The affiliated hospital located at Tuskegee Institute provided the Public Health Service the medical facility to use in order to conduct the studies. African-American doctors and nurses conducted research on African-American participants. The Tuskegee Experiment studied how syphilis affected African-Americans opposed to Caucasians. The research concluded that Caucasians experienced more neurological complications and African-Americans were more susceptible to cardiovascular damage. It is still unknown how this the Tuskegee Experiment changed treatment is still uncertain.
For the participating faculty and the individuals affiliated with the experiment were given educational advantages to study a disease not yet explored in order to help doctors advance studies and research. Nurses during this period were taught never to diagnose, prescribe, and always follow instructions from doctors. The Tuskegee Study can be compared in a sense to the human medical experiments done outside of Nazi Germany. This study involved similar degradation of human dignity, and the in-human medical experimentation done on human life. All of Tuskegee Study was performed on the Africa- Americans.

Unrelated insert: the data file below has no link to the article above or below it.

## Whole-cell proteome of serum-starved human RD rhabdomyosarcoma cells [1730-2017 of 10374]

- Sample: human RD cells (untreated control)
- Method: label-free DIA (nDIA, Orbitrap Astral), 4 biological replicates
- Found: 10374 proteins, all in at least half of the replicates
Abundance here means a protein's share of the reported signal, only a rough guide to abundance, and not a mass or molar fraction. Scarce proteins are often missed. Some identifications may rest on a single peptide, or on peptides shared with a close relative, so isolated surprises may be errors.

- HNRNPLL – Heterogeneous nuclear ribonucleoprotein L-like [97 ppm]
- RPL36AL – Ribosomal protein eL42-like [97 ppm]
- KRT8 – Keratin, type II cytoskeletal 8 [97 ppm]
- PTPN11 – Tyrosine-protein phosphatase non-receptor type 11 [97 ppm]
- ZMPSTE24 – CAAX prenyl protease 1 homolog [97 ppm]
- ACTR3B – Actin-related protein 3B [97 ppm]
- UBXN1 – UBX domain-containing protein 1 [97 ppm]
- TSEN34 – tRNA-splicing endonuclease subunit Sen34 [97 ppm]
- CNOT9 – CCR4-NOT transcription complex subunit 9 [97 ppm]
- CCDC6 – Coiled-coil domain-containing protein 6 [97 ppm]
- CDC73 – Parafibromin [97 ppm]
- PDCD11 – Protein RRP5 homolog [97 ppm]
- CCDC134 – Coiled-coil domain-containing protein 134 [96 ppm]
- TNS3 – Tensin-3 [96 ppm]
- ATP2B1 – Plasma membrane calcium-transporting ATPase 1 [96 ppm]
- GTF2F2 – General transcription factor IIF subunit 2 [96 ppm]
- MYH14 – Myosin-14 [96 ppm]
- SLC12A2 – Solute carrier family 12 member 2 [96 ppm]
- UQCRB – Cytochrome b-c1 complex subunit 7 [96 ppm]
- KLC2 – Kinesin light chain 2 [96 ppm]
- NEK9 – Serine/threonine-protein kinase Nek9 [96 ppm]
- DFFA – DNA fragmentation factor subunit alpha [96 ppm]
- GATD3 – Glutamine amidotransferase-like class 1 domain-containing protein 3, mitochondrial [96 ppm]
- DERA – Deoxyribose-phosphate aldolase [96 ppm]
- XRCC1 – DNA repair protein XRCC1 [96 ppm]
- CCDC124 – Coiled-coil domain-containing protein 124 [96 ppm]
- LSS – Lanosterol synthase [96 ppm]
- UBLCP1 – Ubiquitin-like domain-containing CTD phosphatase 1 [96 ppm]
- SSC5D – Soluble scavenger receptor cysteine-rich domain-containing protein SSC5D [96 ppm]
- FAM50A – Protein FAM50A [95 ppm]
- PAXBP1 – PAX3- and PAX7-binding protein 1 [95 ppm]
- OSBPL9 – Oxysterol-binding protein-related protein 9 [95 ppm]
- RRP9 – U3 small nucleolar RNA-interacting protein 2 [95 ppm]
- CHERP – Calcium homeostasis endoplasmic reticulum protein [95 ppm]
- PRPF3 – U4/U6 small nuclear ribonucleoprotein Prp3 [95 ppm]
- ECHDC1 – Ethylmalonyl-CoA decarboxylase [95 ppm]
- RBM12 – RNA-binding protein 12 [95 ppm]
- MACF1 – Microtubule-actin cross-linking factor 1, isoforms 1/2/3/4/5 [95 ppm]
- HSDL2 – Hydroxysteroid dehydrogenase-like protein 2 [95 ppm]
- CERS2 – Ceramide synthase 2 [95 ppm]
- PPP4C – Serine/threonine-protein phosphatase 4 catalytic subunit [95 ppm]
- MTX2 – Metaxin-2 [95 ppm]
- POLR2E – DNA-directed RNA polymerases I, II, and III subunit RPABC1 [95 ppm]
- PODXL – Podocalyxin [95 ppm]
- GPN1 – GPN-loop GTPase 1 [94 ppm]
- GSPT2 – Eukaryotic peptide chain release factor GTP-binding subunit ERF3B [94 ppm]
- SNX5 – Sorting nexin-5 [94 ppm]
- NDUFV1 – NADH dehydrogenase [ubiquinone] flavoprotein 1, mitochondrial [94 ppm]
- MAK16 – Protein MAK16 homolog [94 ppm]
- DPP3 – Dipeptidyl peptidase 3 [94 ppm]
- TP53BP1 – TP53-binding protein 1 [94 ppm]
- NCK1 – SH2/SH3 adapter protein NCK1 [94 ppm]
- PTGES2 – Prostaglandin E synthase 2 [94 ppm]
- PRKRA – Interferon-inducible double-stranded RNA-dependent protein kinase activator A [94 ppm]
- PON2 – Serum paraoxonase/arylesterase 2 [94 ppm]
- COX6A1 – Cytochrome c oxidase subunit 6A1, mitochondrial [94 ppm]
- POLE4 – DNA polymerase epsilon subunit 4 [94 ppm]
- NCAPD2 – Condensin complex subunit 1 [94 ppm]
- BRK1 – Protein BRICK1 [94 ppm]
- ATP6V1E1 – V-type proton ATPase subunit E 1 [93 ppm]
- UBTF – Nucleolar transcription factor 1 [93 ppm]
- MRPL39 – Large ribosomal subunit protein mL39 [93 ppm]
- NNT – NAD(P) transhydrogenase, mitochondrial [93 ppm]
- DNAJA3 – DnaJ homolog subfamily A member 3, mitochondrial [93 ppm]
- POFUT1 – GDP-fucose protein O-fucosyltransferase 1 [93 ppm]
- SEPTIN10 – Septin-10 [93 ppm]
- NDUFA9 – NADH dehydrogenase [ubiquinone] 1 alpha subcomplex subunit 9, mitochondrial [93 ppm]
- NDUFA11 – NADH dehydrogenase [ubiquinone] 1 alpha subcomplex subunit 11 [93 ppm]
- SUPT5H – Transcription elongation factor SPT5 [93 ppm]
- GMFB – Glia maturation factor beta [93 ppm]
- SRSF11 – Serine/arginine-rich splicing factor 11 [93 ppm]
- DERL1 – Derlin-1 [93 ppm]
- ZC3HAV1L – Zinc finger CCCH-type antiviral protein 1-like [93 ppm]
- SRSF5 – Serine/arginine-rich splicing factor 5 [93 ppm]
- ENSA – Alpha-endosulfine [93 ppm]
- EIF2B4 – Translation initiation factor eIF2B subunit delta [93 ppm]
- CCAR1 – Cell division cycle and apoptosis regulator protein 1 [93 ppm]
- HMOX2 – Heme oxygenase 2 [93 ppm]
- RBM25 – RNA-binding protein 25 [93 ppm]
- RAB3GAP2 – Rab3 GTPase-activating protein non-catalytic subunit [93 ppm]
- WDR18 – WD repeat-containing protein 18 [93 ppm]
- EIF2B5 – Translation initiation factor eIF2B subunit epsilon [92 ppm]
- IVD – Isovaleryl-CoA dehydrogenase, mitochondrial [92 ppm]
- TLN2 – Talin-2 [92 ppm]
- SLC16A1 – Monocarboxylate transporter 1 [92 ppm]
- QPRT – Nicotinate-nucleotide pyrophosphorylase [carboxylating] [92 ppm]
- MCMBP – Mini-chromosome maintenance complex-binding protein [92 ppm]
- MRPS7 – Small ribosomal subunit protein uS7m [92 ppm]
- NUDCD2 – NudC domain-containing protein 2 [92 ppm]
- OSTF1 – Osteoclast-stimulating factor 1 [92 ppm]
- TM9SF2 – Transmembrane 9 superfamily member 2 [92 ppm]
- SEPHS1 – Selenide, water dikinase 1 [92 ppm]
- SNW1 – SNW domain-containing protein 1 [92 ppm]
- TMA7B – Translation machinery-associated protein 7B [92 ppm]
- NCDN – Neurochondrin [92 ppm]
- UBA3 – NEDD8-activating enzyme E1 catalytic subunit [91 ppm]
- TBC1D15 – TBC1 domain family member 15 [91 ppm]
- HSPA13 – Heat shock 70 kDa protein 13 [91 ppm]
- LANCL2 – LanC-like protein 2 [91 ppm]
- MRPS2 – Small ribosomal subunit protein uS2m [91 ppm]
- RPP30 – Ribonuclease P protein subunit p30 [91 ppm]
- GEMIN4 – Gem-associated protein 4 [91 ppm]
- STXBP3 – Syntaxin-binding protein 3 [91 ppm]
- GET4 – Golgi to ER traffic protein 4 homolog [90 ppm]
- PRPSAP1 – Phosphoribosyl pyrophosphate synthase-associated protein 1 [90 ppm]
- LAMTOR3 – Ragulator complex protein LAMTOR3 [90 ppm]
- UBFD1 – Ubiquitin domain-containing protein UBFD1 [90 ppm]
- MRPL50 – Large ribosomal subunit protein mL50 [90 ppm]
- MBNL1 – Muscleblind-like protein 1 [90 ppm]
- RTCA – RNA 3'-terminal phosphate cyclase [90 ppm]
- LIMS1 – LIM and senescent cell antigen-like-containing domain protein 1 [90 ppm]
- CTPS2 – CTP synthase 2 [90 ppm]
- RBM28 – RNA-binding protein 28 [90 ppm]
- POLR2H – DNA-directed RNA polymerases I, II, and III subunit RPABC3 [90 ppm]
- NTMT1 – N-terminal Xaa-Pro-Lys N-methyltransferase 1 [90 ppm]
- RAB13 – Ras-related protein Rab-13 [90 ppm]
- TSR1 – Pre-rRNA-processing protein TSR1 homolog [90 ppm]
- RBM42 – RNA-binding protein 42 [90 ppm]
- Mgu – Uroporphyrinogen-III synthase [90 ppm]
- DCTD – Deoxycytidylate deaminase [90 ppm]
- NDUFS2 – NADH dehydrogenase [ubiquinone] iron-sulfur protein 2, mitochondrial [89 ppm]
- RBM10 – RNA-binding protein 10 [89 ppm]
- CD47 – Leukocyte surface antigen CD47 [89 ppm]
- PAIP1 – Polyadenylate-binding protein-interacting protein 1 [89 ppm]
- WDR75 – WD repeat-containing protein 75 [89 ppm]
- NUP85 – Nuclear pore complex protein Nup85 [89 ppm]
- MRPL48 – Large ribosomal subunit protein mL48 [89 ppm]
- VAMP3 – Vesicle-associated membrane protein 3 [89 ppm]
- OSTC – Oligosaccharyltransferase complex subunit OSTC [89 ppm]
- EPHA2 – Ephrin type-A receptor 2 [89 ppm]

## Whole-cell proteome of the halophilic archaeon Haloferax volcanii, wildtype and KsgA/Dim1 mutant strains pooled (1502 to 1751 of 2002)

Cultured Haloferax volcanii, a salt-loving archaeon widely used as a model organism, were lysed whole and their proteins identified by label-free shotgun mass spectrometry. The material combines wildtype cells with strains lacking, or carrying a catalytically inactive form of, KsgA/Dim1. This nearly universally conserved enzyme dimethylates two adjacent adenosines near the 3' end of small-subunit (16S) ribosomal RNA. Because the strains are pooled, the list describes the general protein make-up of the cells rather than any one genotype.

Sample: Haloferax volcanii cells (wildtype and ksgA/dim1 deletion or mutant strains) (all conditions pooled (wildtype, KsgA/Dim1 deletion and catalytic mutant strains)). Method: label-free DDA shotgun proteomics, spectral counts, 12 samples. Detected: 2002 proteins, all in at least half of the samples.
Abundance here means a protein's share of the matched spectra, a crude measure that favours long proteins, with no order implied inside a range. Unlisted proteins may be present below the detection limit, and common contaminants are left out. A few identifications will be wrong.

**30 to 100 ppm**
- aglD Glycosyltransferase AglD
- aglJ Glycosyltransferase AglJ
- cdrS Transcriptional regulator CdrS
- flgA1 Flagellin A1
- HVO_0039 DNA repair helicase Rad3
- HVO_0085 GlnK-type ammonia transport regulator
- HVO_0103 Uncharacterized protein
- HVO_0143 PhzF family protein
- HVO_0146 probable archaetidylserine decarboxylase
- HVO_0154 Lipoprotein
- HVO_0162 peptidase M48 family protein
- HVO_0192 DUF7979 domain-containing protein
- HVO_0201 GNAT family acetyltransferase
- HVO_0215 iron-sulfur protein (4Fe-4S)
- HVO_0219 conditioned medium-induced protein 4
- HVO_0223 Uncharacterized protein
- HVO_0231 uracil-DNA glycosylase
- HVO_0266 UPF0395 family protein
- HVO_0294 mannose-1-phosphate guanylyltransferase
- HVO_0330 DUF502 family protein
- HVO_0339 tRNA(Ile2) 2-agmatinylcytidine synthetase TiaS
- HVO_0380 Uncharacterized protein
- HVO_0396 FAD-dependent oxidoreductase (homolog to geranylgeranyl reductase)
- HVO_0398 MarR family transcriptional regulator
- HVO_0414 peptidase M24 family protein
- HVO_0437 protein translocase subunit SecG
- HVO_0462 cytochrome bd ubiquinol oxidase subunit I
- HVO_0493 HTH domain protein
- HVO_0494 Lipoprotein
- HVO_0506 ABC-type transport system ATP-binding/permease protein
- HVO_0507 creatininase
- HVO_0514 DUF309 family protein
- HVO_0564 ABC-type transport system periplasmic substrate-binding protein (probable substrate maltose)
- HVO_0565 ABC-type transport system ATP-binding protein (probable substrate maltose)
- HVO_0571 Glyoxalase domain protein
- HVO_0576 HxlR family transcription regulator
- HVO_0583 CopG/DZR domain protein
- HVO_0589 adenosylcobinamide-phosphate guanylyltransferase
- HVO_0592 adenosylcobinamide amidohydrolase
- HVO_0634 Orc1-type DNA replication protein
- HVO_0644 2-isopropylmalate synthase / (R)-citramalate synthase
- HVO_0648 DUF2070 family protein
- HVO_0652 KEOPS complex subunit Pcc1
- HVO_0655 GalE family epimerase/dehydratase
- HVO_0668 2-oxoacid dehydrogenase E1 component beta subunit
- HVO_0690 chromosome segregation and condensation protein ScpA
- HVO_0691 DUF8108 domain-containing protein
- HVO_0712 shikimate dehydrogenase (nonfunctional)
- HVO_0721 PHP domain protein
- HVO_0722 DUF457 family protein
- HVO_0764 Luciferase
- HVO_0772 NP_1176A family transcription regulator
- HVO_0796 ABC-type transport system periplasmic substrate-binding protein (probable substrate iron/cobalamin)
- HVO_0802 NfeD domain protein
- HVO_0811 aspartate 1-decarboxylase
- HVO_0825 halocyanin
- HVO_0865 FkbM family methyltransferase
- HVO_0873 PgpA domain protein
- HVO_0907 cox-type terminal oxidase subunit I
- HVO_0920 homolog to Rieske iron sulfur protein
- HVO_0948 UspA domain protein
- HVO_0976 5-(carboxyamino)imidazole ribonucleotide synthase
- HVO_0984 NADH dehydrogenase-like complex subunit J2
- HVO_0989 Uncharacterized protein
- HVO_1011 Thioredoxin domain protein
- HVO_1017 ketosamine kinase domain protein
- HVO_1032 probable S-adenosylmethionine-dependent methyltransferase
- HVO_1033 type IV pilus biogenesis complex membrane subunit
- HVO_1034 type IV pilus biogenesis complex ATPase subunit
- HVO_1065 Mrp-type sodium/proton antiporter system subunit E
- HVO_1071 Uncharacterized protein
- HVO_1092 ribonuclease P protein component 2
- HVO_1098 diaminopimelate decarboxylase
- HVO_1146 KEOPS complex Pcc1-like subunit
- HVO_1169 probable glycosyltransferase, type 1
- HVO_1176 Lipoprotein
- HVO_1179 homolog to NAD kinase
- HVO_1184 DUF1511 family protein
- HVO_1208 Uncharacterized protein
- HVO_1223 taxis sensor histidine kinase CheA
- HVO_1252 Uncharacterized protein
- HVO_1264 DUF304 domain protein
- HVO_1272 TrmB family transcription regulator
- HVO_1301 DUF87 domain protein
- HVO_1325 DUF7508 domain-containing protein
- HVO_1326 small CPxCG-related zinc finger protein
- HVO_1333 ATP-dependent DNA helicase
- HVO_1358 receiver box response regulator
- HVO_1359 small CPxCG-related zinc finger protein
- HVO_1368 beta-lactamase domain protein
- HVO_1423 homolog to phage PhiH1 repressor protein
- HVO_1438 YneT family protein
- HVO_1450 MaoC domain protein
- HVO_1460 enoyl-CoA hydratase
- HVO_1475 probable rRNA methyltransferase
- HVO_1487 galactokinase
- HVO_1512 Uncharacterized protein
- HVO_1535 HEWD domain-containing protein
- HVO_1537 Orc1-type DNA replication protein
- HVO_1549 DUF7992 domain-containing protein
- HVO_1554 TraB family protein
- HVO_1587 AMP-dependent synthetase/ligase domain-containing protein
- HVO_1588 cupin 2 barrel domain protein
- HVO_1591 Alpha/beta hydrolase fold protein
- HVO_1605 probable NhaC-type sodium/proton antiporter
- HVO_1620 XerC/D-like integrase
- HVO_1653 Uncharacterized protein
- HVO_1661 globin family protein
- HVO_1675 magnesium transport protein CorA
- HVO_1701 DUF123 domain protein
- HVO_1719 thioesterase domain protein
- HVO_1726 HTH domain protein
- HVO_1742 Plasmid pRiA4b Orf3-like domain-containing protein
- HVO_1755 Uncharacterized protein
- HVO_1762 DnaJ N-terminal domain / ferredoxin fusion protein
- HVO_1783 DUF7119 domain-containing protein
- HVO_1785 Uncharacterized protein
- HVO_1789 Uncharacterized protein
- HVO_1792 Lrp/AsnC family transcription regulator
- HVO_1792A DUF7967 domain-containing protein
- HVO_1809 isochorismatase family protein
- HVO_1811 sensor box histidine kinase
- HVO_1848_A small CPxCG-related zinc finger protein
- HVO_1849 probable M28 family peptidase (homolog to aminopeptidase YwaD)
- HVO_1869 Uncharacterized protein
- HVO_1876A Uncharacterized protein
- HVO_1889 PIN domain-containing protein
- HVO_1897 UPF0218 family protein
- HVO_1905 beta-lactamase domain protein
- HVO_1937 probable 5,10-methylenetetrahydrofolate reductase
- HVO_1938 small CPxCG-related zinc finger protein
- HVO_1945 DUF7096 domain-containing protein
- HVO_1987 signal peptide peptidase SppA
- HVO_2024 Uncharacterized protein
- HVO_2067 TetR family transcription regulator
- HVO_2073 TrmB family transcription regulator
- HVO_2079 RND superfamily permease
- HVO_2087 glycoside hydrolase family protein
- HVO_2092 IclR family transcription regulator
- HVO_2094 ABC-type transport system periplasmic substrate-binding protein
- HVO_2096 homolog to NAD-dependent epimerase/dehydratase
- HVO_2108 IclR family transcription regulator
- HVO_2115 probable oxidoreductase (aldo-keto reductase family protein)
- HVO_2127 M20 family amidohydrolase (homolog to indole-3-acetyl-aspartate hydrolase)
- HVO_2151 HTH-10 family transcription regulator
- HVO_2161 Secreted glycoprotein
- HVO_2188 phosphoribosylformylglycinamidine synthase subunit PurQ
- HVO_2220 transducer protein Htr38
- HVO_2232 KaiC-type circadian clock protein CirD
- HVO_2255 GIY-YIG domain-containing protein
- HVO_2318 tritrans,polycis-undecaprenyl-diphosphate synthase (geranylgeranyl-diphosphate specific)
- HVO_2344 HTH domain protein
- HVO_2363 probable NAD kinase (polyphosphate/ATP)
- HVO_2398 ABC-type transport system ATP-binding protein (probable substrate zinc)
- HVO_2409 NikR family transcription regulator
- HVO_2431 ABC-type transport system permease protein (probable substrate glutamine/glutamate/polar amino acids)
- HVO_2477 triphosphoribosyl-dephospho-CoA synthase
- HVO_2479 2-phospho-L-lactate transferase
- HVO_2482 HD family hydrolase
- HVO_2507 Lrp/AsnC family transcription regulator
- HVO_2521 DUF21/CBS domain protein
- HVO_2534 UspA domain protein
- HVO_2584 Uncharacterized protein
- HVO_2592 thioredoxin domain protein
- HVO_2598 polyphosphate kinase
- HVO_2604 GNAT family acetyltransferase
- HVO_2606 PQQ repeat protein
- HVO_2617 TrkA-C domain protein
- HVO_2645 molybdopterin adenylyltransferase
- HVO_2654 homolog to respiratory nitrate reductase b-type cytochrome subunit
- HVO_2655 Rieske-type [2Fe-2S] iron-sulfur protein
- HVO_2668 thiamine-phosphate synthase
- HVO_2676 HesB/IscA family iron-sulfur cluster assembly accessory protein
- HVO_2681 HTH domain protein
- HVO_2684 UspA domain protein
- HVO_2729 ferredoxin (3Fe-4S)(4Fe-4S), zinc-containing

Through the efforts of Jean Heller, the American Public was informed of these studies and the wrong in which the Public Health Service officials conducted against African-America men. Under a closer examination by the press, the Public Health Service could not provide a formal protocol for these experiments and research because they never existed. By the time these studies were released, hundreds of infected African-American men died, others were still suffering syphilis related conditions. By 1946, penicillin was a known treatment for this Syphilis, but many African-American men died.
In 1973, a prominent civil rights lawyer, Fred Gray, filed a lawsuit against the institution and people involved in these studies (CDC, 2009). The case never entered a courtroom. The government agreed to settle out of court for ten million. No apologies or remorse was ever shown by the Public Health Service Officers. In fact, the Officers felt betrayed by the Government for failing to defend the Tuskegee Study. Because of the fallout from the Tuskegee Study, in 1979 the Belmont Report was released and the Office for Human Research was established.
The Tuskegee Study led to federal regulations, requiring institution review boards for the sole purpose of protecting human subjects in studies involving humans (Gray, 1998). This is managed by the Office of Human Research Protection within the United States Department of Health and Human Services. Individuals in management positions knew their potential responsibilities while conducting the research related to the Tuskegee Study. These individuals in manager positions gained their titles from education and following policies, procedures and laws.